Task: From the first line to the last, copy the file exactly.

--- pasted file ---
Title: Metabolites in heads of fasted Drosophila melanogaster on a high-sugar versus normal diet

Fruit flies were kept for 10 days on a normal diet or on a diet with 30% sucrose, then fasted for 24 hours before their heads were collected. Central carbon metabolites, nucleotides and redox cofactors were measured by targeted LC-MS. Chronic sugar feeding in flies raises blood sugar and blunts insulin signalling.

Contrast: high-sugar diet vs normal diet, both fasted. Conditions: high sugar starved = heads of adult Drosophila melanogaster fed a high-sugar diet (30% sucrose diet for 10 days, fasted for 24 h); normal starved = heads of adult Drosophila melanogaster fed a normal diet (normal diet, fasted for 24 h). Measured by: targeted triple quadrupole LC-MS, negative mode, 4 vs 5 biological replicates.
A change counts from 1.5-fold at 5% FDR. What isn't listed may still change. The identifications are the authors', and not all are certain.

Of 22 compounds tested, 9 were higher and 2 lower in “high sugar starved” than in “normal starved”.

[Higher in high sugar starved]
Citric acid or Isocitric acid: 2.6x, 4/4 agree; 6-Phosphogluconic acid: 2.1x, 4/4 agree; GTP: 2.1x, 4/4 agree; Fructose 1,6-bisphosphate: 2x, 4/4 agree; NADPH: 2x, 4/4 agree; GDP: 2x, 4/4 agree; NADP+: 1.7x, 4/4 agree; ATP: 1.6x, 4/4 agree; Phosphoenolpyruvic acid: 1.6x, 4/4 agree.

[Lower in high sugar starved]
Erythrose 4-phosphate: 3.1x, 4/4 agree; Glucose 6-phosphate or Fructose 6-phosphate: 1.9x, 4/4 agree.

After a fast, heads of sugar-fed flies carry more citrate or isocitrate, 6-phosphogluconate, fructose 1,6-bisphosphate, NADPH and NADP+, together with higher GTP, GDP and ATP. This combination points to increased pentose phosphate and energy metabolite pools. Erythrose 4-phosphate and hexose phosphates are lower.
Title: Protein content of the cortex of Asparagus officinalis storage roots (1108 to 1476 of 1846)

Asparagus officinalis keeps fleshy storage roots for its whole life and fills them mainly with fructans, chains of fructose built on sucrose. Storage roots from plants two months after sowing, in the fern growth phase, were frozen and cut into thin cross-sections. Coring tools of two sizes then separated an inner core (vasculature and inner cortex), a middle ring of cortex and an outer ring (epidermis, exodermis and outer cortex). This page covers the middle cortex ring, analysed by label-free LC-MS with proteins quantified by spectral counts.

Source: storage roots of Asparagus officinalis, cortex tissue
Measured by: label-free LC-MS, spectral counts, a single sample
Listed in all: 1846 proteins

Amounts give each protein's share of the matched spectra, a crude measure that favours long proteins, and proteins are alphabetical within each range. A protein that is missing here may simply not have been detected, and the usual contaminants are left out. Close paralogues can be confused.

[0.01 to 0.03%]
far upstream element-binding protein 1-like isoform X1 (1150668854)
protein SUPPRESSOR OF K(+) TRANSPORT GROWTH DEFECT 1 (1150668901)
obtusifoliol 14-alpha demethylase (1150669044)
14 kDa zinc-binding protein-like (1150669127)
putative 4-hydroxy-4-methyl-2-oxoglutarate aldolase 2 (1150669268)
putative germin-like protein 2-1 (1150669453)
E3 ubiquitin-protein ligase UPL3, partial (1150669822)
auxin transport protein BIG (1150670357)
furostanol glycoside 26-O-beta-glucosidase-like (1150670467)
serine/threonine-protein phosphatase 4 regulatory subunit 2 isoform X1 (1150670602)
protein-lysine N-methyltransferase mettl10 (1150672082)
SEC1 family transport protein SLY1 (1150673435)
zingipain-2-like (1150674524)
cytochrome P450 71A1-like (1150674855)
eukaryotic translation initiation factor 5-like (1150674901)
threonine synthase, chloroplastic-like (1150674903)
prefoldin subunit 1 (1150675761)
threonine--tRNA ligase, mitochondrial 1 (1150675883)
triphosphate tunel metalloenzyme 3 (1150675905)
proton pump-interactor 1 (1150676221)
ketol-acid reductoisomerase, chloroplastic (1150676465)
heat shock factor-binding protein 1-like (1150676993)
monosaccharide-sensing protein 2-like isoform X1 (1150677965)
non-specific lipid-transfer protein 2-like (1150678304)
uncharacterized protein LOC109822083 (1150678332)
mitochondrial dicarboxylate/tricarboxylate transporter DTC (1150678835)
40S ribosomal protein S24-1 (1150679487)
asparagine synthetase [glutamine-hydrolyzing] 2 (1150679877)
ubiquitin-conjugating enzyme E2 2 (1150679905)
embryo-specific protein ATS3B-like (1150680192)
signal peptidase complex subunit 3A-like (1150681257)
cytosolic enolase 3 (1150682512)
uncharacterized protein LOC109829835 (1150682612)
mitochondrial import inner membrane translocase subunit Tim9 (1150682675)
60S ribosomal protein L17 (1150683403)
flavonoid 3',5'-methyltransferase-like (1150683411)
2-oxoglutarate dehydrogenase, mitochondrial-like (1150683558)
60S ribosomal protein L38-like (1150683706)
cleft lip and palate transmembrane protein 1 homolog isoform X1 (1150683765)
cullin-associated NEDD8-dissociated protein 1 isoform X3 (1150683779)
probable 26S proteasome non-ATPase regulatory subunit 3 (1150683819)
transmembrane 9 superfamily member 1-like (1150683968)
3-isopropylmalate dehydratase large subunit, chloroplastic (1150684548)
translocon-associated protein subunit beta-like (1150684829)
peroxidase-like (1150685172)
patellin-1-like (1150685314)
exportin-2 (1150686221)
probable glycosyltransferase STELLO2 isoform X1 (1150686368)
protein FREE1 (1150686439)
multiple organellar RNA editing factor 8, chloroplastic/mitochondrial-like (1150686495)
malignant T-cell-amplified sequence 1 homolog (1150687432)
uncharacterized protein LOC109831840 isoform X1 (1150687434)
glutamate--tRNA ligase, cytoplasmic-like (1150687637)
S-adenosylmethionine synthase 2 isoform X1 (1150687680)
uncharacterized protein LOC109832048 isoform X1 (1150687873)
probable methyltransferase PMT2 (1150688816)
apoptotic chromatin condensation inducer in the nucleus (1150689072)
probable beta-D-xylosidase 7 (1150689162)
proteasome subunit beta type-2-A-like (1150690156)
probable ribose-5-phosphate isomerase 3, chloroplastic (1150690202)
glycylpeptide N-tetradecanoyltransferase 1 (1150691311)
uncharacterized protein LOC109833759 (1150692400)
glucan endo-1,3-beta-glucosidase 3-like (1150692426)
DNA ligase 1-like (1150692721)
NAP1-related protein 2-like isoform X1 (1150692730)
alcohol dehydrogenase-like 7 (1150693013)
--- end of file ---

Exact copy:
Title: Metabolites in heads of fasted Drosophila melanogaster on a high-sugar versus normal diet

Fruit flies were kept for 10 days on a normal diet or on a diet with 30% sucrose, then fasted for 24 hours before their heads were collected. Central carbon metabolites, nucleotides and redox cofactors were measured by targeted LC-MS. Chronic sugar feeding in flies raises blood sugar and blunts insulin signalling.

Contrast: high-sugar diet vs normal diet, both fasted. Conditions: high sugar starved = heads of adult Drosophila melanogaster fed a high-sugar diet (30% sucrose diet for 10 days, fasted for 24 h); normal starved = heads of adult Drosophila melanogaster fed a normal diet (normal diet, fasted for 24 h). Measured by: targeted triple quadrupole LC-MS, negative mode, 4 vs 5 biological replicates.
A change counts from 1.5-fold at 5% FDR. What isn't listed may still change. The identifications are the authors', and not all are certain.

Of 22 compounds tested, 9 were higher and 2 lower in “high sugar starved” than in “normal starved”.

[Higher in high sugar starved]
Citric acid or Isocitric acid: 2.6x, 4/4 agree; 6-Phosphogluconic acid: 2.1x, 4/4 agree; GTP: 2.1x, 4/4 agree; Fructose 1,6-bisphosphate: 2x, 4/4 agree; NADPH: 2x, 4/4 agree; GDP: 2x, 4/4 agree; NADP+: 1.7x, 4/4 agree; ATP: 1.6x, 4/4 agree; Phosphoenolpyruvic acid: 1.6x, 4/4 agree.

[Lower in high sugar starved]
Erythrose 4-phosphate: 3.1x, 4/4 agree; Glucose 6-phosphate or Fructose 6-phosphate: 1.9x, 4/4 agree.

After a fast, heads of sugar-fed flies carry more citrate or isocitrate, 6-phosphogluconate, fructose 1,6-bisphosphate, NADPH and NADP+, together with higher GTP, GDP and ATP. This combination points to increased pentose phosphate and energy metabolite pools. Erythrose 4-phosphate and hexose phosphates are lower.
Title: Protein content of the cortex of Asparagus officinalis storage roots (1108 to 1476 of 1846)

Asparagus officinalis keeps fleshy storage roots for its whole life and fills them mainly with fructans, chains of fructose built on sucrose. Storage roots from plants two months after sowing, in the fern growth phase, were frozen and cut into thin cross-sections. Coring tools of two sizes then separated an inner core (vasculature and inner cortex), a middle ring of cortex and an outer ring (epidermis, exodermis and outer cortex). This page covers the middle cortex ring, analysed by label-free LC-MS with proteins quantified by spectral counts.

Source: storage roots of Asparagus officinalis, cortex tissue
Measured by: label-free LC-MS, spectral counts, a single sample
Listed in all: 1846 proteins

Amounts give each protein's share of the matched spectra, a crude measure that favours long proteins, and proteins are alphabetical within each range. A protein that is missing here may simply not have been detected, and the usual contaminants are left out. Close paralogues can be confused.

[0.01 to 0.03%]
far upstream element-binding protein 1-like isoform X1 (1150668854)
protein SUPPRESSOR OF K(+) TRANSPORT GROWTH DEFECT 1 (1150668901)
obtusifoliol 14-alpha demethylase (1150669044)
14 kDa zinc-binding protein-like (1150669127)
putative 4-hydroxy-4-methyl-2-oxoglutarate aldolase 2 (1150669268)
putative germin-like protein 2-1 (1150669453)
E3 ubiquitin-protein ligase UPL3, partial (1150669822)
auxin transport protein BIG (1150670357)
furostanol glycoside 26-O-beta-glucosidase-like (1150670467)
serine/threonine-protein phosphatase 4 regulatory subunit 2 isoform X1 (1150670602)
protein-lysine N-methyltransferase mettl10 (1150672082)
SEC1 family transport protein SLY1 (1150673435)
zingipain-2-like (1150674524)
cytochrome P450 71A1-like (1150674855)
eukaryotic translation initiation factor 5-like (1150674901)
threonine synthase, chloroplastic-like (1150674903)
prefoldin subunit 1 (1150675761)
threonine--tRNA ligase, mitochondrial 1 (1150675883)
triphosphate tunel metalloenzyme 3 (1150675905)
proton pump-interactor 1 (1150676221)
ketol-acid reductoisomerase, chloroplastic (1150676465)
heat shock factor-binding protein 1-like (1150676993)
monosaccharide-sensing protein 2-like isoform X1 (1150677965)
non-specific lipid-transfer protein 2-like (1150678304)
uncharacterized protein LOC109822083 (1150678332)
mitochondrial dicarboxylate/tricarboxylate transporter DTC (1150678835)
40S ribosomal protein S24-1 (1150679487)
asparagine synthetase [glutamine-hydrolyzing] 2 (1150679877)
ubiquitin-conjugating enzyme E2 2 (1150679905)
embryo-specific protein ATS3B-like (1150680192)
signal peptidase complex subunit 3A-like (1150681257)
cytosolic enolase 3 (1150682512)
uncharacterized protein LOC109829835 (1150682612)
mitochondrial import inner membrane translocase subunit Tim9 (1150682675)
60S ribosomal protein L17 (1150683403)
flavonoid 3',5'-methyltransferase-like (1150683411)
2-oxoglutarate dehydrogenase, mitochondrial-like (1150683558)
60S ribosomal protein L38-like (1150683706)
cleft lip and palate transmembrane protein 1 homolog isoform X1 (1150683765)
cullin-associated NEDD8-dissociated protein 1 isoform X3 (1150683779)
probable 26S proteasome non-ATPase regulatory subunit 3 (1150683819)
transmembrane 9 superfamily member 1-like (1150683968)
3-isopropylmalate dehydratase large subunit, chloroplastic (1150684548)
translocon-associated protein subunit beta-like (1150684829)
peroxidase-like (1150685172)
patellin-1-like (1150685314)
exportin-2 (1150686221)
probable glycosyltransferase STELLO2 isoform X1 (1150686368)
protein FREE1 (1150686439)
multiple organellar RNA editing factor 8, chloroplastic/mitochondrial-like (1150686495)
malignant T-cell-amplified sequence 1 homolog (1150687432)
uncharacterized protein LOC109831840 isoform X1 (1150687434)
glutamate--tRNA ligase, cytoplasmic-like (1150687637)
S-adenosylmethionine synthase 2 isoform X1 (1150687680)
uncharacterized protein LOC109832048 isoform X1 (1150687873)
probable methyltransferase PMT2 (1150688816)
apoptotic chromatin condensation inducer in the nucleus (1150689072)
probable beta-D-xylosidase 7 (1150689162)
proteasome subunit beta type-2-A-like (1150690156)
probable ribose-5-phosphate isomerase 3, chloroplastic (1150690202)
glycylpeptide N-tetradecanoyltransferase 1 (1150691311)
uncharacterized protein LOC109833759 (1150692400)
glucan endo-1,3-beta-glucosidase 3-like (1150692426)
DNA ligase 1-like (1150692721)
NAP1-related protein 2-like isoform X1 (1150692730)
alcohol dehydrogenase-like 7 (1150693013)